Marrakech lent itself well to urban trekking. Ki and I explored this walking city exclusively on foot. Wide sidewalks shaded by trees, tall and short, were irresistibly welcoming. But a stretch of Avenue Mohammed V along gentrified Gueliz had a surprise up its sleeve: a row of tree sculptures. It was a genre of public art that we were not familiar with.
When Pharaoh let the people go, God did not lead them on the road through the Philistine country, though that was shorter. For God said, “If they face war, they might change their minds and return to Egypt.”So God led the people around by the desert road toward the Red Sea. The Israelites went up out of Egypt ready for battle.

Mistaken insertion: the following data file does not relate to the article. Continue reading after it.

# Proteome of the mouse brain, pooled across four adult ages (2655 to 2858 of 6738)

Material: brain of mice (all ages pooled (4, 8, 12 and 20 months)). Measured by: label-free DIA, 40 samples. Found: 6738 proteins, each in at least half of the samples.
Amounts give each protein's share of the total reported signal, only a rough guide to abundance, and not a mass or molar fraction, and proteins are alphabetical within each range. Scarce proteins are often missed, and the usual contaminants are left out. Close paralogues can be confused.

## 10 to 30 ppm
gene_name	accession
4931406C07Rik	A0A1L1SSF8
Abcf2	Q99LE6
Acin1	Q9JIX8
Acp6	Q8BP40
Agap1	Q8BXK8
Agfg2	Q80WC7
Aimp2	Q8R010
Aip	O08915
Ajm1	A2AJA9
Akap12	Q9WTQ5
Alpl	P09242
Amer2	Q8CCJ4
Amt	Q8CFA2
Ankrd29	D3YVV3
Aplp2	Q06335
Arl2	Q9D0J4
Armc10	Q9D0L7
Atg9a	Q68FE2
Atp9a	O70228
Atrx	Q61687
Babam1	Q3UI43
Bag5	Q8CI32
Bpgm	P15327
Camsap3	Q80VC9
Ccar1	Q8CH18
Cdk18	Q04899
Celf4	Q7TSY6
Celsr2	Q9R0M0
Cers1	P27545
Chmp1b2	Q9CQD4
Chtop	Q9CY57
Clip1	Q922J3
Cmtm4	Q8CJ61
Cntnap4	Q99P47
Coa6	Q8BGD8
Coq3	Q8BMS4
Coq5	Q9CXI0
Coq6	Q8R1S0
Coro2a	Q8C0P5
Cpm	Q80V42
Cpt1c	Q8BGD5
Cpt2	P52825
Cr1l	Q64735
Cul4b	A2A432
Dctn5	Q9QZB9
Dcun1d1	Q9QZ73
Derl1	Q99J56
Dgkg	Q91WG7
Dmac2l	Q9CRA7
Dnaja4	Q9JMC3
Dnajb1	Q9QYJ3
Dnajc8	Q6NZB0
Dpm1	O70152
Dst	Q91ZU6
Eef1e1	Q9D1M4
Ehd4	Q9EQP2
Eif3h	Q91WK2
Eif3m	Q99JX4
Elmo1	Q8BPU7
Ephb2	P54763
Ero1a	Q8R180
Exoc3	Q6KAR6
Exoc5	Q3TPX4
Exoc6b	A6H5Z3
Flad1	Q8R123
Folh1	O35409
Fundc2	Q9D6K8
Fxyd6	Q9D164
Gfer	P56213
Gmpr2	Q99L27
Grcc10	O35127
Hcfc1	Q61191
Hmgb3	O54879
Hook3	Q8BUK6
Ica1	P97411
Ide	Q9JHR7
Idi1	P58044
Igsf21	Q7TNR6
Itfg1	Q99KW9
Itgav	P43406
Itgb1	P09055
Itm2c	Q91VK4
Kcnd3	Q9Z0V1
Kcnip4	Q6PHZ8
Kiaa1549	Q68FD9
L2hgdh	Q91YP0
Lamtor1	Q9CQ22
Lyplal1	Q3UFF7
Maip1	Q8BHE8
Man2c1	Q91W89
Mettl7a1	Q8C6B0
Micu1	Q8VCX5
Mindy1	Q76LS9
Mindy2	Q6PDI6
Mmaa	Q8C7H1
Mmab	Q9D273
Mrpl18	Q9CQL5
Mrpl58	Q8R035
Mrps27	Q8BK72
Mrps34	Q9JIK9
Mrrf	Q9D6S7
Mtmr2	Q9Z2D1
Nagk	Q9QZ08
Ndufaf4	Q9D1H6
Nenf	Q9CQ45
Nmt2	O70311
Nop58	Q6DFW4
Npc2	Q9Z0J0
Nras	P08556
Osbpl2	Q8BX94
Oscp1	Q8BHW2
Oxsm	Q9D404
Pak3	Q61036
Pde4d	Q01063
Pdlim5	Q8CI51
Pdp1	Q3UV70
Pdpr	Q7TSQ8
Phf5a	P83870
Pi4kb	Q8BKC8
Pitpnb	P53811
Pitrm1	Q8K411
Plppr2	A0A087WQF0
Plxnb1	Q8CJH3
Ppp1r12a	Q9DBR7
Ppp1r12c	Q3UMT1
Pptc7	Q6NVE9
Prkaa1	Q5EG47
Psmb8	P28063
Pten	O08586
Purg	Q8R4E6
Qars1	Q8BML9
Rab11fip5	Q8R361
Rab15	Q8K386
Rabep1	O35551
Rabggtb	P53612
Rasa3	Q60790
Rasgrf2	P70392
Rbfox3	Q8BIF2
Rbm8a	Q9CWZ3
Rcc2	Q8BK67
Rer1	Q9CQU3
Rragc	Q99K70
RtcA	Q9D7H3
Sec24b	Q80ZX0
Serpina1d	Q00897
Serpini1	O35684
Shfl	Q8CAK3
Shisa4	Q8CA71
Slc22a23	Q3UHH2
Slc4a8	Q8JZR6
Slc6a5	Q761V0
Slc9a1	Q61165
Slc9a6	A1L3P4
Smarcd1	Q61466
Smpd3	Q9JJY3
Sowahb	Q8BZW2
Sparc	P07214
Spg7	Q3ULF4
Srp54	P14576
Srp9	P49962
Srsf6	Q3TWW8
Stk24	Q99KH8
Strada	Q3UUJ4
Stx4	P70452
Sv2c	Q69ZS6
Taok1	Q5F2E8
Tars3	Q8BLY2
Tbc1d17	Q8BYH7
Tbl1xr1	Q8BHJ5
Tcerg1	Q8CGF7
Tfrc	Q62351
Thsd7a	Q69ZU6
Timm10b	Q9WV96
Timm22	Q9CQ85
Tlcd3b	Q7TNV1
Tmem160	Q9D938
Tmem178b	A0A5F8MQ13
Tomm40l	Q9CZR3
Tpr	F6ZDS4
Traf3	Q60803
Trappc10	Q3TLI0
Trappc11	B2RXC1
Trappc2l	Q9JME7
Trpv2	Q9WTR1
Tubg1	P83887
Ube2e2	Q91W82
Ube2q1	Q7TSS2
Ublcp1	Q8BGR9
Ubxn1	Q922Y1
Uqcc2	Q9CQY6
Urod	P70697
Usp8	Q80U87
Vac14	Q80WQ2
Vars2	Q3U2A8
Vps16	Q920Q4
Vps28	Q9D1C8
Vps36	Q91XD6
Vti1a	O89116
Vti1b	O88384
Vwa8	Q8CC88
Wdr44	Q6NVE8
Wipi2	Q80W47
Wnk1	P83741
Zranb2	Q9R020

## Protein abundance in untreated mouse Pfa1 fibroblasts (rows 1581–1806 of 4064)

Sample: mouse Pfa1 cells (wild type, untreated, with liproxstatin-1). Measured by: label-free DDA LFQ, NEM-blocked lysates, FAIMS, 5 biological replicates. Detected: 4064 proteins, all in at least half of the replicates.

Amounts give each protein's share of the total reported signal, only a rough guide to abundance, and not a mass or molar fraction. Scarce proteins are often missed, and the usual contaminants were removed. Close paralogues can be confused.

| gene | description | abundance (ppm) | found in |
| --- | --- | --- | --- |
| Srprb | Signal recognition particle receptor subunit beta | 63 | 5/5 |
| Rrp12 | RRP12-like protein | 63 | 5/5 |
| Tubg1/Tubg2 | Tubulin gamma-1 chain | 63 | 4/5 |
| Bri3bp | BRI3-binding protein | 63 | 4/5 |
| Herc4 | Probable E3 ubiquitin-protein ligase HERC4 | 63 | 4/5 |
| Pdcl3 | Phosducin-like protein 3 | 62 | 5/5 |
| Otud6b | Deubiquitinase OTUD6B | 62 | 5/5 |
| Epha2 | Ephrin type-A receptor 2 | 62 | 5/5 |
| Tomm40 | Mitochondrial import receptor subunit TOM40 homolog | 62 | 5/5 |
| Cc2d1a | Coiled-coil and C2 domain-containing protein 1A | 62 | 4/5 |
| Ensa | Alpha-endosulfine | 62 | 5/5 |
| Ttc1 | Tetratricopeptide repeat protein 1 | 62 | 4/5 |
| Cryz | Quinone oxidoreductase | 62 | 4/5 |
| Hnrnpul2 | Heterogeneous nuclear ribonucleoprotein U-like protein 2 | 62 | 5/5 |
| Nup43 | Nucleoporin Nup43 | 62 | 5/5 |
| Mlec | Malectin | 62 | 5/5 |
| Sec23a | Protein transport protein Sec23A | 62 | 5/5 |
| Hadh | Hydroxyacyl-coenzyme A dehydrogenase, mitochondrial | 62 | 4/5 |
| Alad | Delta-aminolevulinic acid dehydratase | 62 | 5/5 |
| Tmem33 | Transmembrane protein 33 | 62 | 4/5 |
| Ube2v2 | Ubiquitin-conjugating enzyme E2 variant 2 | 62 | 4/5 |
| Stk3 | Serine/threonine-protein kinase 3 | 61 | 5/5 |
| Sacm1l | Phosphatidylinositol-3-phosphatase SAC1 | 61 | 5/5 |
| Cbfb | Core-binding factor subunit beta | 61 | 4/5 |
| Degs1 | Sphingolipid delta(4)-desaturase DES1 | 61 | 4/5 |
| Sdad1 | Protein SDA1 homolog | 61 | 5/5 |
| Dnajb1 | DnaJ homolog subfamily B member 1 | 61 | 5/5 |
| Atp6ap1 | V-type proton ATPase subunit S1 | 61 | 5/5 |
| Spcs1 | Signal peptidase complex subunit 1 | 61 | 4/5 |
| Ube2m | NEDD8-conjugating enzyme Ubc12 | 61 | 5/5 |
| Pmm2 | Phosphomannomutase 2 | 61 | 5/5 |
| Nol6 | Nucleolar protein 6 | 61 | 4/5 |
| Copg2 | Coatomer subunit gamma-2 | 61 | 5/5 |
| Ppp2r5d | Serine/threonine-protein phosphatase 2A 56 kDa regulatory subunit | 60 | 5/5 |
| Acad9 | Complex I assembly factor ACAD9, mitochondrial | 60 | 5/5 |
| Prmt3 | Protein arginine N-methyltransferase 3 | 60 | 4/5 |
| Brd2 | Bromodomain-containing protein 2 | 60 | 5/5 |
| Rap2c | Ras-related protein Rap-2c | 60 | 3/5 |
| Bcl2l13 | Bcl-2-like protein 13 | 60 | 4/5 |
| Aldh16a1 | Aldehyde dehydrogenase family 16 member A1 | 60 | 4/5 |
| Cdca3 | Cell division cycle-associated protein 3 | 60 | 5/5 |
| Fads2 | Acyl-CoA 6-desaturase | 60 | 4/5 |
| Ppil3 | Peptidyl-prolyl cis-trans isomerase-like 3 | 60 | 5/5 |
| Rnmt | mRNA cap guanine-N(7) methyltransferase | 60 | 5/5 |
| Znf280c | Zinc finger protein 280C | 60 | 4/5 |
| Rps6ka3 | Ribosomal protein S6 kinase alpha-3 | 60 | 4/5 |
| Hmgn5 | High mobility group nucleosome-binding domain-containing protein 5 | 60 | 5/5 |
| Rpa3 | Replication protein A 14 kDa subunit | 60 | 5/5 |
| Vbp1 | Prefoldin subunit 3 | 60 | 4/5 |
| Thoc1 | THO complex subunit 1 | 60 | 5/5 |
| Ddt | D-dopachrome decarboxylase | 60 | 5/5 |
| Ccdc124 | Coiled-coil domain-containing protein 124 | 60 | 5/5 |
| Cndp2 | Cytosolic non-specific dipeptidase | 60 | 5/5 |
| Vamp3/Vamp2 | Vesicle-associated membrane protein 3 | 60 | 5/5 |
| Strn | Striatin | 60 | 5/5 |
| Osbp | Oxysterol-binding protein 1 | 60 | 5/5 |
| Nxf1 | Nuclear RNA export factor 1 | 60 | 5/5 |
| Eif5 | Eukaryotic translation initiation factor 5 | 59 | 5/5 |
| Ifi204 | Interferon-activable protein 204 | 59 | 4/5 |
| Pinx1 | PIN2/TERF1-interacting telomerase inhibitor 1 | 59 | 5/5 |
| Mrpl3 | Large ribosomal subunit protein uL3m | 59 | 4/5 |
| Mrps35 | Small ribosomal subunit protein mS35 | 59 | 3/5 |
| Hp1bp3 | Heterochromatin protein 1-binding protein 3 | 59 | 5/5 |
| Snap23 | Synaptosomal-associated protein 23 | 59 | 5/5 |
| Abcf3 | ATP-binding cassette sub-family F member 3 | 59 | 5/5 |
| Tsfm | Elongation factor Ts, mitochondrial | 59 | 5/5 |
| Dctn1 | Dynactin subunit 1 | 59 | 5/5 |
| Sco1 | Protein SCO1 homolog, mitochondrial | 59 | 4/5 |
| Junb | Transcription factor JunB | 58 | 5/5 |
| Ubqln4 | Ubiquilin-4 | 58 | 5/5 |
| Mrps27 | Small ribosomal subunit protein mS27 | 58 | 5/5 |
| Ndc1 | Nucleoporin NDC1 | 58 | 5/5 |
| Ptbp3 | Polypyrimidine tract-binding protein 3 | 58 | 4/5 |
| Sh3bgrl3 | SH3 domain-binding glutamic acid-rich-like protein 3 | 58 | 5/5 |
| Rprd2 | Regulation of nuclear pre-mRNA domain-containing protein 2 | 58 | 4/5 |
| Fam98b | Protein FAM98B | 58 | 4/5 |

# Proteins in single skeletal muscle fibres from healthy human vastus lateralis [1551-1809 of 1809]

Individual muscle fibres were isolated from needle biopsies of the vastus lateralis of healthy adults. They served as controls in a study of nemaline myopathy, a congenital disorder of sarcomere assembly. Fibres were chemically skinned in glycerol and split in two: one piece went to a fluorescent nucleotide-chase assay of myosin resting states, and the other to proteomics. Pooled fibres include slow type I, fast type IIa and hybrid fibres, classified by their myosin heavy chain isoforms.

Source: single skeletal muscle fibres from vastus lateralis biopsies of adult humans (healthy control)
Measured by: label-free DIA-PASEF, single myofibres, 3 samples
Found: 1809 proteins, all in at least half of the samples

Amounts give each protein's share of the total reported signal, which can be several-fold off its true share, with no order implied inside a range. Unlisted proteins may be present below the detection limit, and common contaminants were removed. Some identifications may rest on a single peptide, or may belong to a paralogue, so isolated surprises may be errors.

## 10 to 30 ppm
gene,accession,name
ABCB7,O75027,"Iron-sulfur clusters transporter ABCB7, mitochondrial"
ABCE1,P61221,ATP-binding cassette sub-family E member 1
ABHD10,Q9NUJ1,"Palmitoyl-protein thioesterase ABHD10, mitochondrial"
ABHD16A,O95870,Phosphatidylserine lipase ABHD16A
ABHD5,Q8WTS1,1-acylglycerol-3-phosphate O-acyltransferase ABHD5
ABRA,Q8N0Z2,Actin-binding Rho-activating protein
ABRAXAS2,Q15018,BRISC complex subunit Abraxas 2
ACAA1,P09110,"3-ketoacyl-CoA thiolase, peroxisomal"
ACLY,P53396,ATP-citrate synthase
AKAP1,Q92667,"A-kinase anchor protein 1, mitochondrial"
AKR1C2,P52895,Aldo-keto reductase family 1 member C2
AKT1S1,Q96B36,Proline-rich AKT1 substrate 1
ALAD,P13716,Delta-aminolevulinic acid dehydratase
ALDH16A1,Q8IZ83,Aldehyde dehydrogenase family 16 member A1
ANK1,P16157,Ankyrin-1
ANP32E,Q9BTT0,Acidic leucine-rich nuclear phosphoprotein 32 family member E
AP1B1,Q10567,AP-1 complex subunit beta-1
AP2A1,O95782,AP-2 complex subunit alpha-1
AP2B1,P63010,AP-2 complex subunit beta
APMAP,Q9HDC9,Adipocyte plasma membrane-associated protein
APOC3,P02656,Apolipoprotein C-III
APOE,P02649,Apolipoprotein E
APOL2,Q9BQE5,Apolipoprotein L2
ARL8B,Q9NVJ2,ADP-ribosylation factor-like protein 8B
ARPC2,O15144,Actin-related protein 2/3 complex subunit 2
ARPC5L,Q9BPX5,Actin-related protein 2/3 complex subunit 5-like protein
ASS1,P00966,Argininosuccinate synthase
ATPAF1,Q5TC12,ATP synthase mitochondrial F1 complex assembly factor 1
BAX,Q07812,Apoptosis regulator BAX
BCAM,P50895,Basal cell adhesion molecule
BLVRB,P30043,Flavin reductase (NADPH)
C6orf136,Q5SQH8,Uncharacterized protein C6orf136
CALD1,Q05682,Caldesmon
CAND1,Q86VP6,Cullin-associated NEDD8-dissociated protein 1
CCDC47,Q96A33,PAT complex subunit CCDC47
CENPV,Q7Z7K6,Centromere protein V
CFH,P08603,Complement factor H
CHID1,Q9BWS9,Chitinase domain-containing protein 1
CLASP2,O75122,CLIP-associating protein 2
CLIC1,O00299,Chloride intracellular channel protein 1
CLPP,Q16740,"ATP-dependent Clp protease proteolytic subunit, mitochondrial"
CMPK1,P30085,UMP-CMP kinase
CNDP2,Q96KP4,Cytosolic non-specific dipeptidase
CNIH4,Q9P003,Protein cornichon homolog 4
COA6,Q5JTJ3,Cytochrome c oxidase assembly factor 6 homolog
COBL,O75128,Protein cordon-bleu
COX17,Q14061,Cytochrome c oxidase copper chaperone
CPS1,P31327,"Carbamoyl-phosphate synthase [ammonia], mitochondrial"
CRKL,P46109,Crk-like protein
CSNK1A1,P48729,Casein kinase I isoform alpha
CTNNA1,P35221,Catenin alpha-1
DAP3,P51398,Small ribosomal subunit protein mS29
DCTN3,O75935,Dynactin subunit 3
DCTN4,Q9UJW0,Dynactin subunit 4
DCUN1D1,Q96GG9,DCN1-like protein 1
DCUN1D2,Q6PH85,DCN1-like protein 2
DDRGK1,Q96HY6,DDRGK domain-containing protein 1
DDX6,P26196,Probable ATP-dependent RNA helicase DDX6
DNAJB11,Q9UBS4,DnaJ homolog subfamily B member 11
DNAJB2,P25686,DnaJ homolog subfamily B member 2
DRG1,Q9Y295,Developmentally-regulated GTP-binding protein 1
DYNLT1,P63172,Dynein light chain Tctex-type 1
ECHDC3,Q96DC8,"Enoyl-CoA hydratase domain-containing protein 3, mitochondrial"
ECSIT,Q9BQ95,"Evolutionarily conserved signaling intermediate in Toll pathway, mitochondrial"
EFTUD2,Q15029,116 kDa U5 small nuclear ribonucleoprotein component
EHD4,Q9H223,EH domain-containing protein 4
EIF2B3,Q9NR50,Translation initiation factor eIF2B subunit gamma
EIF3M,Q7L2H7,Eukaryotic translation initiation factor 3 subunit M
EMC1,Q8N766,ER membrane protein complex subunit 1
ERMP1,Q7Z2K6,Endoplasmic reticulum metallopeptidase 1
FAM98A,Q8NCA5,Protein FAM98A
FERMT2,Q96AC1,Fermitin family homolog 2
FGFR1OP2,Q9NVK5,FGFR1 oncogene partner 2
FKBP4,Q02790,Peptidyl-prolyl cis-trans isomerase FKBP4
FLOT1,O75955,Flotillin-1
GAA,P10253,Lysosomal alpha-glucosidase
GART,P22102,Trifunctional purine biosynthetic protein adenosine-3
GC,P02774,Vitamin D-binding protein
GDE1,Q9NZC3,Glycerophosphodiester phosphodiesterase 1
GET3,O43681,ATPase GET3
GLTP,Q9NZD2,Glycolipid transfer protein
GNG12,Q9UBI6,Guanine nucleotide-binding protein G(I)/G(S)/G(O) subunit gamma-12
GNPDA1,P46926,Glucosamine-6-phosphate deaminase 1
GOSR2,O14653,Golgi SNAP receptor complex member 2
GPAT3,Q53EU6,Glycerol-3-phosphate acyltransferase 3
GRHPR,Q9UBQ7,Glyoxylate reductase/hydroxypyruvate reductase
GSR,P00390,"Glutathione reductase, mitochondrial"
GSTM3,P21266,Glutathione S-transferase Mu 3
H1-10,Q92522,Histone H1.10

Thus began the most arduous detour in the history of travel. Avoiding the busier, breezier Via Maris along the coastline, Moses led two million Israelites on a protracted, inter-generational journey through Sinai Peninsula, a tiny wedge of land between Africa and Asia on the map but an endless, barren desert on the road, much more on foot. It was a circuitous exodus to the Promised Land that took 40 years of wandering in the wilderness. Myth, history, or a bit of both, this tale of freedom from slavery and covenant with Yahweh defined the faith and identity of the Jewish people.